Perkins 18HP Catalina 270 Engine Won't Start - SailNet Community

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  #1  
Old 11-13-2010
1994 Catalina 270
 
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Perkins 18HP Catalina 270 Engine Won't Start

Perkins 18HP Catalina 270 Engine Won't Start

End of the season and one more leg to move her to take her out of the water today but unfortunately the engine won't start. I warmed the glow plugs and when I crank it, it tries but it sounds like batteries are dead despite showing current on meter.

- Dual batteries each both show about 12-13 volts on meter.
- I do have gas tank filled
- I plugged into land AC current and left it for 45 minutes to see if that would help... no go
- The light does glow when I plug into land AC current.

QUESTIONS:
(1) Might my batteries still be unable to start my engine even though they show a charge and I did plug into land AC current?
(2) Is is possible that the land AC current is not reaching my batteries despite the AC light being on when plugged in?

Any ideas are appreciated!
Thanks.
Jim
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Old 11-13-2010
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Jim, If the starter turns the engine but doesn't start it's probably not getting fuel. You can turn these engines by hand, it takes very little to start them.
If it's not turning over or barely turning over and batteries are up it's probably a voltage loss. Check connections at the starter/solenoid and battery terminals.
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Old 11-13-2010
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Start at the beginning-check ALL battery connections, especially the negs.
When was the last time the engine was started prior to trying it this time?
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Old 11-13-2010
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Is the engine actually turning over? or does it grunt and try but not turn? At any point did you crank without firing for more than 30 seconds?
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Old 11-13-2010
1994 Catalina 270
 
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capttb - How would you crank by hand?

jrd22 - Last started about 3 weeks ago. We have had some cool weather in NJ ... near freezing but not for very long.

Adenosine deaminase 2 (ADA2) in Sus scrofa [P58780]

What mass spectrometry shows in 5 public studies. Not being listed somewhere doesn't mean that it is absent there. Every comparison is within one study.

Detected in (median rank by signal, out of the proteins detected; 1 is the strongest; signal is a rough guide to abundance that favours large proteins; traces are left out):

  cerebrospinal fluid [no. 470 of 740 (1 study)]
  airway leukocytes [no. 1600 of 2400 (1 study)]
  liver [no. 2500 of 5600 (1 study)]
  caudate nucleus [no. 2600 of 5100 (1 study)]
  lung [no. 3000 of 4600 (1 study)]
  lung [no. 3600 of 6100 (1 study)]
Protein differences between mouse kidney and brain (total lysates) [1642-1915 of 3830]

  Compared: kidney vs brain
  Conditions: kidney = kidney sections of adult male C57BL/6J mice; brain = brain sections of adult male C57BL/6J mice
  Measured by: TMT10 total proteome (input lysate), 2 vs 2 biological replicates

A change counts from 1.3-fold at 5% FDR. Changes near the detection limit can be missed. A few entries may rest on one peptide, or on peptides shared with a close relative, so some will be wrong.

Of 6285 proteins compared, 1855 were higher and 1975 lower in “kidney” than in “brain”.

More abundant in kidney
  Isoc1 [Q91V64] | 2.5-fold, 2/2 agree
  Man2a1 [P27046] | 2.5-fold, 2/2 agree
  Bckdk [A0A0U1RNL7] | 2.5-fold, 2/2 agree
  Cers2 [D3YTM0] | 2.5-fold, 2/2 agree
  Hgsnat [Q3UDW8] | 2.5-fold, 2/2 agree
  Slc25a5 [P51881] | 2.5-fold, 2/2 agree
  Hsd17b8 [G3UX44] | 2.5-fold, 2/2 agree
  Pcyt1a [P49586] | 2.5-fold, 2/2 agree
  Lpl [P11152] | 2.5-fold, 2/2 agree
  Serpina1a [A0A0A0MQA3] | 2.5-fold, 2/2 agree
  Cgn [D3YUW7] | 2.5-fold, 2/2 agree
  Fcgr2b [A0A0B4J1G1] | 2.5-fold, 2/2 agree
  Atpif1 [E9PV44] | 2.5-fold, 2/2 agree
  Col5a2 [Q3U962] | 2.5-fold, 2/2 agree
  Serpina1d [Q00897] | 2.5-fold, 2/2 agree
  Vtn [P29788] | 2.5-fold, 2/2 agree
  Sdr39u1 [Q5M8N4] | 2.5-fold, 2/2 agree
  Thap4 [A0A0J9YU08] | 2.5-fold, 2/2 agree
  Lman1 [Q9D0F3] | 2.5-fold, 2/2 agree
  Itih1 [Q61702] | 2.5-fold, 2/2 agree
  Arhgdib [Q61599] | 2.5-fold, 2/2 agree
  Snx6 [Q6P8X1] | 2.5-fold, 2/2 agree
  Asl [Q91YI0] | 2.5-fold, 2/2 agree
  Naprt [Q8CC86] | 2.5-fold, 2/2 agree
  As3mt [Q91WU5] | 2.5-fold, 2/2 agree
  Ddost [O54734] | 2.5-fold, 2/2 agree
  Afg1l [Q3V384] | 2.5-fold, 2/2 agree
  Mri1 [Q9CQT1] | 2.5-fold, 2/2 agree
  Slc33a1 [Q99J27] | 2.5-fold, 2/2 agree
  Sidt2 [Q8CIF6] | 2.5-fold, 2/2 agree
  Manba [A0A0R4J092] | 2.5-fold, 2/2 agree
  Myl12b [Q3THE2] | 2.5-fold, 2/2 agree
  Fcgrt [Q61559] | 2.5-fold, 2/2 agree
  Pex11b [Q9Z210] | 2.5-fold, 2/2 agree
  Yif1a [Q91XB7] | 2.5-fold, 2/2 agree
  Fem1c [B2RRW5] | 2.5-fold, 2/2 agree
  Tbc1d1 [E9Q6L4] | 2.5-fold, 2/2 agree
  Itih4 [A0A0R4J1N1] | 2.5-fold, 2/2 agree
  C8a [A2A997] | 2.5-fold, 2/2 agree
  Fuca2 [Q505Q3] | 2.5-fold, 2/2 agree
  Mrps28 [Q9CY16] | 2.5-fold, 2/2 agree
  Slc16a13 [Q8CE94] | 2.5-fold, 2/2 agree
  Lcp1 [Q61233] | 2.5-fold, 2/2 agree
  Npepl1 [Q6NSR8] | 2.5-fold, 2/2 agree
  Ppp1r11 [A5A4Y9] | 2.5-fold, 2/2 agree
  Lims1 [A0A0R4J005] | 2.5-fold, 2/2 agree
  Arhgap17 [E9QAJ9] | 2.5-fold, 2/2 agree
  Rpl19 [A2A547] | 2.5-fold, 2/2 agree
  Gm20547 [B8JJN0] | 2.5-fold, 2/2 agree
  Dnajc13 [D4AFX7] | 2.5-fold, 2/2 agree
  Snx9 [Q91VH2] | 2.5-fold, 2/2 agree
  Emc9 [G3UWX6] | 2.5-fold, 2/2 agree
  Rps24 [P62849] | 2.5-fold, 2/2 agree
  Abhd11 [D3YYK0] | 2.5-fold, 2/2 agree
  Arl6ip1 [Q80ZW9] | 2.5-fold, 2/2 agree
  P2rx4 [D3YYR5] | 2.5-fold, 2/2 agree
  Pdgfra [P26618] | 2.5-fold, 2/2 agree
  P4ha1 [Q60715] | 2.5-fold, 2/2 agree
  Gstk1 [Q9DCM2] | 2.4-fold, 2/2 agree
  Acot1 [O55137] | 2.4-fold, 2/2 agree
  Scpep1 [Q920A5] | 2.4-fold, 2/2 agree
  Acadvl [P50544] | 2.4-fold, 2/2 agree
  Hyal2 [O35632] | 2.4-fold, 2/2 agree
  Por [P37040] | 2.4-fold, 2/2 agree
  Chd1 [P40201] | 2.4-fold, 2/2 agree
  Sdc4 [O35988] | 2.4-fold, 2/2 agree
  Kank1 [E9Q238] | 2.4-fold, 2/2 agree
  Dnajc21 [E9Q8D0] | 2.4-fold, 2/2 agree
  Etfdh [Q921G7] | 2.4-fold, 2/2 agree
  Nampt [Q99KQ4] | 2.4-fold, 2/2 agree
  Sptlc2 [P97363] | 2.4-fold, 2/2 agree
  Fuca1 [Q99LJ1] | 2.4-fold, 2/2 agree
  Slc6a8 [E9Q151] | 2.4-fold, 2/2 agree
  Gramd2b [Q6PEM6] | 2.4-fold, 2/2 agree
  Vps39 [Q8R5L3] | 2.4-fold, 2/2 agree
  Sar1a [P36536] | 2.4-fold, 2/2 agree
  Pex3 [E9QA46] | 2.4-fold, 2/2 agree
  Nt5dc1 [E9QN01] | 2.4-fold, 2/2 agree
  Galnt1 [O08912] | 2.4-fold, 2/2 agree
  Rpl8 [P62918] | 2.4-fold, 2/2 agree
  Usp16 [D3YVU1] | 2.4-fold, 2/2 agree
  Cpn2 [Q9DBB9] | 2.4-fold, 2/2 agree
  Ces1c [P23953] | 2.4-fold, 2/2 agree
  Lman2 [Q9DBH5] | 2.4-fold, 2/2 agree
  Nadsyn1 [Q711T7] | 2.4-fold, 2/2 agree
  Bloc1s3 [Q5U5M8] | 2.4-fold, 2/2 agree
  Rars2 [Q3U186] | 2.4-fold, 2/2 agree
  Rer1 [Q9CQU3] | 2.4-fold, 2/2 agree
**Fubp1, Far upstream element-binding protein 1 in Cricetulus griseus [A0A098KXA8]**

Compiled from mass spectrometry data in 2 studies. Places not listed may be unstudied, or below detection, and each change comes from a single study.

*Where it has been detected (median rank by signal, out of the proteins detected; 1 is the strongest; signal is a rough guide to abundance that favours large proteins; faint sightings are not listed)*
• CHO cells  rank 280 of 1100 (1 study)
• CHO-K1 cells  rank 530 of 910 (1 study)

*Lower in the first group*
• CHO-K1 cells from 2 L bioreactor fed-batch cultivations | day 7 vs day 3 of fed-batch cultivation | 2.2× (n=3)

Faster - Being an engine novice, I can say that the starter is trying but goes south quickly. I did get a little sputter out of the engine but it didn't last. So, I guess the answer to your last question is "no" since I never got the engine to run for but a nanosecond.

Thanks for the replies!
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Old 11-13-2010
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Quote:
Originally Posted by Trescool View Post
Faster - Being an engine novice, I can say that the starter is trying but goes south quickly. I did get a little sputter out of the engine but it didn't last. So, I guess the answer to your last question is "no" since I never got the engine to run for but a nanosecond.

Thanks for the replies!
Tres,

I think you may have misunderstood Faster's last question -- he asked if you cranked it over for longer than 30 seconds without the engine firing.

I think I know where Faster's going with this one, but won't steal his thunder. It's important, though.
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Old 11-14-2010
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Perkins also recommends starting this engine at "full throttle"(think that's the term they use) which is unlike a Yanmar which starts at an idle. Also this engine has a glow plug I believe, takes a 20 count over at the spring loaded position of the switch before you start.
By crank by hand what I meant was that the engines turn easily, you can rotate just by using the alternator belt.